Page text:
Morris Town 17th April 1780
The inclosed extract of a letter from Colo. Hooper points out the difficulty of getting on the forage from Bucks County in Pennsylvania, on which we principally depend for the support of the Cattle of this Army.
The Board of War have order’d the issues of provisions to stop at a number of Posts where issues, in the present state of things, are unavoidably necessary. It is unfortunate that the stock of provisions is such as to stop all issues before a substitute is provided. We have not the power of saying, let a thing be done, and it is done; but we are obliged to pursue the ordinary modes by which Men are influenced, and business effected. To embarrass the affairs of transportation, will as effectually ruin the Army, as if they were cut off from receiving provision in the first instance, tho’ by a more slow and less summary way. I believe there have been, and still are, a great number of issuing Posts, which may be dispensed with; but before an order passes for the stopping all issues at such places, time ought to be given to alter the channel of business; and enquiry made upon the spot, whether greater injury will not arise from breaking up a Post, than continuing the issues.
In the present case I would beg leave to suggest, to your Excellency, a remedy in the present case: That is, let Mr Wright, who has charge of the forage, draw provision from Trenton, and deal it out to such Persons as he finds necessary to get on the Forage; and to such Waggoners as are employed in the transportation: in both cases endeavouring to engage as many People to find their own provision as possible.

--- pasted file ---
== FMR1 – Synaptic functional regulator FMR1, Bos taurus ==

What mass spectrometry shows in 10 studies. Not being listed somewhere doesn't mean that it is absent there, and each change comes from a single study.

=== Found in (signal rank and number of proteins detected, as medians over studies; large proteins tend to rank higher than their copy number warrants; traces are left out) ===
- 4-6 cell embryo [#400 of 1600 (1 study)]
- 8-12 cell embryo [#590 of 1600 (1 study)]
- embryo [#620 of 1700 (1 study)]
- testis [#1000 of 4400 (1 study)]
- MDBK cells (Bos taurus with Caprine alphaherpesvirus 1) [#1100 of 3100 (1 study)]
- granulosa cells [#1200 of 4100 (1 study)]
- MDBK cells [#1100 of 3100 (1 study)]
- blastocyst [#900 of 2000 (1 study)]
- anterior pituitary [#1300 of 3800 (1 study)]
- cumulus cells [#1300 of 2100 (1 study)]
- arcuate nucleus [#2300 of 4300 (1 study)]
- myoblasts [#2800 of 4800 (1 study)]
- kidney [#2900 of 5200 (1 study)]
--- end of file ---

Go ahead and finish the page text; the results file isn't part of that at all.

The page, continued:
If your Excellency approves of this method, your order will be necessary to sanctify the measure. Without this, or a similar expedient, I see no way in which we can get forward the Forage. I am with great Respect, Your Excellency’s Most Obedient Huml. Servt
DLC: Papers of George Washington.
Easton April 13 1780
Last evening Ireturn’d from Coryels and McCalla’s—at Coryels there is about five thousand bushels of Oats & Indian Corn & at McCalla’s three thousand bushels of Oats, all of which I owe for. This Grain, can be sent to you, but Mr Knight says he cannot subsist the Teamsters, and about six people that he must necessarily employ at that post, for the Issuing Commissary at Coryels is dismiss’d—you’l please to give the necessary orders about this business I am Sir Your mo. hum. ser.
Robt L. Hooper